• Beast of Bont, Mark II: Police performed a helicopter search for a vicious creature which terrified two 10-year-old boys in Pontarddulais, near Swansea.
  • Felingwm foal attack: In 1997, a creature said to resemble a “cat-like beast” attacked a foal in Felingwm, Carmarthen.
  • Margam Monster: Farmers staged a 24-hour armed guard in the fields after a creature was reported to have killed sheep. Anxious parents were required to provide their children with chaperones to school.
  • Pontsticill Puma: A farmer reported coming within 12 ft of a three-foot-long cat which he described as “sleek and glossy.”
  • Bryngarw Beast: In 1983, a motorist spotted a large cat in his headlights while driving through Bryngarw near Croesyceiliog, Cwmbran.
  • Beast of Boncath: A sighting of a large cat in Llangoedmor, near Boncath, Pembrokeshire, in January 1996.

On 17th May 2009, the Daily Star reported:

Shocking figures leaked to us show sleepy Aberystwyth has seen more attacks by the beasts than anywhere else. Black panthers, pumas, and lynx are all thought to be roaming free – and breeding – in remote rural locations. And 34 of 39 suspected big cat kills probed by the Government in the last ten years were in the Aberystwyth area. Just last month the Veterinary Laboratories Agency – responsible for postmortems on big cat kills – said a calf attacked there in March had its ribs splintered by a large mammal. Since 1998 the agency has also studied the carcasses of 15 lambs, 19 sheep, a dog and a fox – all thought to have fallen prey to big foreign cats.

Most sightings in Wales are attributed to panthers, which are capable of killing animals as big as a horse. Experts think they were released in the 1970’s and have now formed breeding populations in sparsely populated areas like rural Wales.

There is evidence big cats are out there

Dr. Dan Forman, a carnivore biologist from Swansea University, said he had “relatively conclusive” evidence big cats were out there. And he said they were being helped by the climate and rugged terrain around Aberystwyth.”

Another story I came across was that of home help Michael Sheppard, 62, was called one day by neighbour 90-year- old Joan Reynolds, who was worried that she had not seen her dogs, whippet Peter, or Bedlington terrier, Jason, for some time.

“Mr. Sheppard drove to Mrs. Reynolds’s farmhouse near Llangadog, searched the farm with his torch and was confronted by a petrifying sight. ‘I found Peter lying on the ground and standing above him was a huge, jet-black animal with blood all over its face,’ he recalled.

‘Standing a little further back was another, smaller cat. The adult hissed at me, and that was pretty frightening. I ran back to the house and called the police straight away.’ Peter had had his throat ripped out, but Jason was found hiding behind a shed. Police arrived just in time for one officer to see the silhouette of one of the cats disappearing into the darkness.

In the early hours of Wednesday, a lorry driver saw a big cat picked out by his headlights at the Associated Co-operative Creamery in Llangadog, not far from Mrs. Reynolds’s farm. Again, police arrived too late to catch the animal.”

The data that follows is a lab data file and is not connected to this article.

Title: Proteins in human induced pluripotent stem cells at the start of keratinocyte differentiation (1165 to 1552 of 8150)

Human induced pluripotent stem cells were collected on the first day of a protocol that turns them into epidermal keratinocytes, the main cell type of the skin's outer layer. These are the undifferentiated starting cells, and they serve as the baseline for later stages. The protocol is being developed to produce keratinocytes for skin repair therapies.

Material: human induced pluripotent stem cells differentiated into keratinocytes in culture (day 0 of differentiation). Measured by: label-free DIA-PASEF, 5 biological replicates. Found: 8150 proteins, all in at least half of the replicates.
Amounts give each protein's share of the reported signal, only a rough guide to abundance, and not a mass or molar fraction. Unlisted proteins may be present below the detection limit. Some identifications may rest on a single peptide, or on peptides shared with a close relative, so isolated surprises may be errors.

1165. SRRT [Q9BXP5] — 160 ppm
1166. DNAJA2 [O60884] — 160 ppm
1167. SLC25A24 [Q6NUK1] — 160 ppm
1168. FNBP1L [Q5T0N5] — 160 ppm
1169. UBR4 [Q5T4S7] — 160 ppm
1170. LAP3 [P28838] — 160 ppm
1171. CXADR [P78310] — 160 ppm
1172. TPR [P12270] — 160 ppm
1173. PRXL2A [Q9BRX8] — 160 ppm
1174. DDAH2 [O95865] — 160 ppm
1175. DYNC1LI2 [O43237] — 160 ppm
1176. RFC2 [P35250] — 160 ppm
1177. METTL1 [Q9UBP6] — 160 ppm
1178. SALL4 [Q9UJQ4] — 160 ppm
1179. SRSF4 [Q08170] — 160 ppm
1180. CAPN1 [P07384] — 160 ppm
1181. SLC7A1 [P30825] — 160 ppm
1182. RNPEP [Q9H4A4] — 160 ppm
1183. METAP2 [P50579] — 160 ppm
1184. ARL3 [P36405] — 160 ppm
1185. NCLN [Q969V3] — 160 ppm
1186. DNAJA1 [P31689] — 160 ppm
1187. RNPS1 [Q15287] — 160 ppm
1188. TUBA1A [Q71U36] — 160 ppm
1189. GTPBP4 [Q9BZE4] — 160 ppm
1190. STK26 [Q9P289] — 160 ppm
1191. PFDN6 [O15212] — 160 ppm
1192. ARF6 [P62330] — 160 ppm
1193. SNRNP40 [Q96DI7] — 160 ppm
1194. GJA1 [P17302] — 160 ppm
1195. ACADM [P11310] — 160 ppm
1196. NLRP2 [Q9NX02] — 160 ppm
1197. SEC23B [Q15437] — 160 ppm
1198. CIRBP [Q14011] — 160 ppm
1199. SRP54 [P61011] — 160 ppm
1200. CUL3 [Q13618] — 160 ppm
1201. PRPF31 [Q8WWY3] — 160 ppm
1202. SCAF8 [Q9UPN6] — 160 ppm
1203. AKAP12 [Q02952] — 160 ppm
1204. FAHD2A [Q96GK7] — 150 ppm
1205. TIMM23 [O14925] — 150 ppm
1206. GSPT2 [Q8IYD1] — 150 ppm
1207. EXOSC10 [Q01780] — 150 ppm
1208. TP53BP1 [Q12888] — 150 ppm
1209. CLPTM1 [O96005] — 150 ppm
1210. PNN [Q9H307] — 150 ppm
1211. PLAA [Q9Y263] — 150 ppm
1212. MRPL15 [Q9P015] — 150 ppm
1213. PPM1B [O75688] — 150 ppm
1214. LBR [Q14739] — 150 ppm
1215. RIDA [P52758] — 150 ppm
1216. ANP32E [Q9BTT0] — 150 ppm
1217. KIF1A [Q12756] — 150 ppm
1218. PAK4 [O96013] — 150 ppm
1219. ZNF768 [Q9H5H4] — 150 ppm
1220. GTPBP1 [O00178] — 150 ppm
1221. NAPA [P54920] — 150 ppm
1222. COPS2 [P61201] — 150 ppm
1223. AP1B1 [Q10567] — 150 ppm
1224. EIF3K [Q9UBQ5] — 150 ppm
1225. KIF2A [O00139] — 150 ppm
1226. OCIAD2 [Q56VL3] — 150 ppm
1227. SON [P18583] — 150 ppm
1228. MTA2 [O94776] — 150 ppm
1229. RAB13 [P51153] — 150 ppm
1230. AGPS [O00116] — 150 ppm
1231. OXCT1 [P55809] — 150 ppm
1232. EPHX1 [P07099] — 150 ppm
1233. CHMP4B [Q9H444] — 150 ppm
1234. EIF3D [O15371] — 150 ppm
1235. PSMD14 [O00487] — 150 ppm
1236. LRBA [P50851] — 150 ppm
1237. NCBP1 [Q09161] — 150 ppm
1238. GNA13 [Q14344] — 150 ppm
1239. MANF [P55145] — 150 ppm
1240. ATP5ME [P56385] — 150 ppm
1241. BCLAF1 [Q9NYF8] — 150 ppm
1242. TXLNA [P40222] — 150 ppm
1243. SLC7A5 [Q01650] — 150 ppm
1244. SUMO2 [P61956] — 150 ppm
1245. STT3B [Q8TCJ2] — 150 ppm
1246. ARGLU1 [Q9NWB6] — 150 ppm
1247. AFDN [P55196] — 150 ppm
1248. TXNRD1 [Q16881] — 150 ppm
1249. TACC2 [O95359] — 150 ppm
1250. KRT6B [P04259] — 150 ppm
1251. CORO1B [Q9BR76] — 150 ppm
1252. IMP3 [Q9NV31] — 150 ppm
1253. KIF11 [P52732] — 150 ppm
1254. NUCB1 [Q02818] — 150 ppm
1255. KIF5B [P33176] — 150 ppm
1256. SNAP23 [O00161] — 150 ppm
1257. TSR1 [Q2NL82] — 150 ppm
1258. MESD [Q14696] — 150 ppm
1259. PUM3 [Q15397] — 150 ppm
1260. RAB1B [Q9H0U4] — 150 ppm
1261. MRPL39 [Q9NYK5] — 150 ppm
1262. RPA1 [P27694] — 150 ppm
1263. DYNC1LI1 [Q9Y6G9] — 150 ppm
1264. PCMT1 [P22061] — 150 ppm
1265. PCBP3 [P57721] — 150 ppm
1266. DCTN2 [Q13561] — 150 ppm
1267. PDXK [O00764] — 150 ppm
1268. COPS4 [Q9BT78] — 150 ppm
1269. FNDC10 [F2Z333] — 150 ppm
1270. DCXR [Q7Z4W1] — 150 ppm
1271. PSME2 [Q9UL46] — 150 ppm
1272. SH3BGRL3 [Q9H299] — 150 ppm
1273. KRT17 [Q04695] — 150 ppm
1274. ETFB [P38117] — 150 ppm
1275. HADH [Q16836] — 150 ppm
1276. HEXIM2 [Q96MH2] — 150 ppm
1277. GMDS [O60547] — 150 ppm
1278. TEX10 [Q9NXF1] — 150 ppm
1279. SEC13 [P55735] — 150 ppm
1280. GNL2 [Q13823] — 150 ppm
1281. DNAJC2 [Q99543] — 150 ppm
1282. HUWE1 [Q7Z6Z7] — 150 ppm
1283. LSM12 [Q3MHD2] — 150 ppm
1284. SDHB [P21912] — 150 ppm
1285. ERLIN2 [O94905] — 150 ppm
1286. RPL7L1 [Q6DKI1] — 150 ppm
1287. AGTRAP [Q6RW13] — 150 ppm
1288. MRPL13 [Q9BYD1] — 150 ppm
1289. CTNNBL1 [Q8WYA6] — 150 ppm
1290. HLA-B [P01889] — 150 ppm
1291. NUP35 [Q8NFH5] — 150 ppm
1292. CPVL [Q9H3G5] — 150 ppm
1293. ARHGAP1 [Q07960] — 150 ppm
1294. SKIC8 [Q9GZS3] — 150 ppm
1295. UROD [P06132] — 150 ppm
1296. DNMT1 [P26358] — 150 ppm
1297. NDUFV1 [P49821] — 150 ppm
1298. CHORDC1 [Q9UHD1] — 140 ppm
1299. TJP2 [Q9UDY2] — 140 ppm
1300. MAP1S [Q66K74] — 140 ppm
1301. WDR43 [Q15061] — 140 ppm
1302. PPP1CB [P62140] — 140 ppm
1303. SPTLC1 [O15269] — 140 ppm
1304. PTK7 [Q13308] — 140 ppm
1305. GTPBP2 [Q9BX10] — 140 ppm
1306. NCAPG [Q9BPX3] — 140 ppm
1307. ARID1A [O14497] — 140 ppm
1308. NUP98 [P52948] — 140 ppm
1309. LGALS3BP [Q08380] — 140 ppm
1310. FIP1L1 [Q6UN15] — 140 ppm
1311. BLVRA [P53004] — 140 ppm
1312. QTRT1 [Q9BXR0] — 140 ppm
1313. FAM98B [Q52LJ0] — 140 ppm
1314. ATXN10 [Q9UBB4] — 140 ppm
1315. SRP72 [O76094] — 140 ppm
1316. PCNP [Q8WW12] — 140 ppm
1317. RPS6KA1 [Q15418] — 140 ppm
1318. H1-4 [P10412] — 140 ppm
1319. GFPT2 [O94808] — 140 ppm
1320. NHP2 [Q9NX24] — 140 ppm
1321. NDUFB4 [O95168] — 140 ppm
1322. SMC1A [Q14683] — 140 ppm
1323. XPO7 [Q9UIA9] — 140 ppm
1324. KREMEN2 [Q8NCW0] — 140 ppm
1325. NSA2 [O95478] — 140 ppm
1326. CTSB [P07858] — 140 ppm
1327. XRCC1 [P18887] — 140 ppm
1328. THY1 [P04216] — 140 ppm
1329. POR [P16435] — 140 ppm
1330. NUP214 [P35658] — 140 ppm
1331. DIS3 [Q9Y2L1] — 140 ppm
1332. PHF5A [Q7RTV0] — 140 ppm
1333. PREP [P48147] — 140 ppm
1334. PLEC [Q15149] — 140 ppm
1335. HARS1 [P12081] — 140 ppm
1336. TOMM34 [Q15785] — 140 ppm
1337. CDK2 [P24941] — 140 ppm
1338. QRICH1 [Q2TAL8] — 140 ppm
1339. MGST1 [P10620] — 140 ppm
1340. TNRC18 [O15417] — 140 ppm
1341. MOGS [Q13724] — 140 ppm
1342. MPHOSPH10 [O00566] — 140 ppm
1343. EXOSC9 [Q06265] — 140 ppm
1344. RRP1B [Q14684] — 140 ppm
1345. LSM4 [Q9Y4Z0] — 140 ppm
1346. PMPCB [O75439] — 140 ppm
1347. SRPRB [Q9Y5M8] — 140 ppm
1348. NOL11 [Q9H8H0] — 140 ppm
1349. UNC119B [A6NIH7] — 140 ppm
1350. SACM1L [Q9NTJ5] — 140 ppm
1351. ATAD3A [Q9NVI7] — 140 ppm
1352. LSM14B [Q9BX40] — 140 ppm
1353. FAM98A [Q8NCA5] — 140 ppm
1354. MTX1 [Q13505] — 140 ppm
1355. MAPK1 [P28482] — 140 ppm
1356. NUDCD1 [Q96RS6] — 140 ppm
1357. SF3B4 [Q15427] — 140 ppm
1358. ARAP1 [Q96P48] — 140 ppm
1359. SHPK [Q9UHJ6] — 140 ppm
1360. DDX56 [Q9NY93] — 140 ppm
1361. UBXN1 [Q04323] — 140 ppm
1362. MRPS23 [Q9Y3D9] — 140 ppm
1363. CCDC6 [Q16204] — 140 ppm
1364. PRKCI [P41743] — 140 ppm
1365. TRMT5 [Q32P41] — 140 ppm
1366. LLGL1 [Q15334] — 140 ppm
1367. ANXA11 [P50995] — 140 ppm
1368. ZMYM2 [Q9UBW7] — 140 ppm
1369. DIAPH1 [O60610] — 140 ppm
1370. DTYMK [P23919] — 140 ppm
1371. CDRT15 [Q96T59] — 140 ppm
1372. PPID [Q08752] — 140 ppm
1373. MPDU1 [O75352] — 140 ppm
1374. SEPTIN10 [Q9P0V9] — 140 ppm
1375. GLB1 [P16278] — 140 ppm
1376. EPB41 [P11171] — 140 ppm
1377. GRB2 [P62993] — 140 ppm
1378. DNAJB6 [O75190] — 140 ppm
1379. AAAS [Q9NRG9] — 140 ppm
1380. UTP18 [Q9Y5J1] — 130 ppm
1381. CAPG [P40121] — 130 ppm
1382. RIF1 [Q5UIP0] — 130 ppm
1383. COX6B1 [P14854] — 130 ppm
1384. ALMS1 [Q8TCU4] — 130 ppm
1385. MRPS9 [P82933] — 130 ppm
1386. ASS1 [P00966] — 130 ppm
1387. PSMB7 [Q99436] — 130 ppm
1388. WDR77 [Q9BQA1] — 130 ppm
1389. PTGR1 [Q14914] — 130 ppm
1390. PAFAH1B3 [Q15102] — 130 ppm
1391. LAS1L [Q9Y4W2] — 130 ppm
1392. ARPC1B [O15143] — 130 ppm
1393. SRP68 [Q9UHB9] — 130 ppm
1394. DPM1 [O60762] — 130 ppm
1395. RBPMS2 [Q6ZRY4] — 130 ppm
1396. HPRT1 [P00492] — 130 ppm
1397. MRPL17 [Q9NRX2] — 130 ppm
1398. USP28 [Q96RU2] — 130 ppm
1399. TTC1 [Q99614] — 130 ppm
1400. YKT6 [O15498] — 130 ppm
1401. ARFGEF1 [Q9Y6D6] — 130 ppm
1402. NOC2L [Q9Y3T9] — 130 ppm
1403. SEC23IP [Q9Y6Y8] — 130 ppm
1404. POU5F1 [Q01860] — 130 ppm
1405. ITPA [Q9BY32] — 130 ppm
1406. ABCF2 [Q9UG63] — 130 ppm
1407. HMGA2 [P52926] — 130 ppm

Then, shockingly another sighting came the following day, when a driver from another dairy saw a large black cat on the edge of woodland at Ffairfach, ten miles from Llangadog.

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The introduction of the 1976 Dangerous Wild Animals Act was held responsible for the increase in big cats. It required the owners of exotic cats to have licenses – prompting many to dump their pets. It is now a popular theory that the animals are all over the United Kingdom and may even have crossbred, creating new species.

National Farmer Union concerned about big cats

The National Farmers Union of Wales confesses big cats are “a serious issue” for its members.

But some people accuse the press of whipping up hysteria over the sightings, and it is right to say that reports over the last few years have lessened but is this a fair representation of the sightings that still go on today, and are they still happening, but just not popular news stories anymore?

A man from Monmouth reported seeing two black cats at around 4.30pm in Vauxhall Fields, which is relatively close to the town center. He said he was about 100 yards away and they looked like lynx and were about the size of a Dobermann. The three of them all just stood looking at each other for quite a long time, before the cats disappeared into the undergrowth.

Several reports also told of a black panther-type creature that had been spotted in and around the town – dubbed the ‘Beast of Blaenavon’.

Gerry Woodhouse, from Brankleys Houses, off Llanover Road, saw a panther-like creature walk along his garden wall.

His partner, Susan Fiander, 40, said they believe that on the Saturday morning, while they were away from home, the beast returned and slaughtered a goose, chicken and two ducks they kept as pets in their back garden.

Big cats cause ‘absolute carnage’

She said: “There was absolute carnage and we believe there is a savage cat out there. “About six weeks ago, one of our geese just disappeared, and we’ve got a four-foot wall surrounding the property which would make it impossible for a fox to have taken it.

“I’m worried for the safety of people, particularly children, and especially with summer holidays approaching.”

Ms. Fiander believes the remainder of her animals were saved from being wiped out by the intervention of her next-door neighbour’s female rough collie who broke out of its fenced kennel.

Breeze, aged five, who is owned by 49-year-old Paul Teague, may well have come face-to-face with the beast.

He said: “Something definitely spooked her and there was something very big in here. I think there is a genuine cause for concern and the matter should be taken seriously”.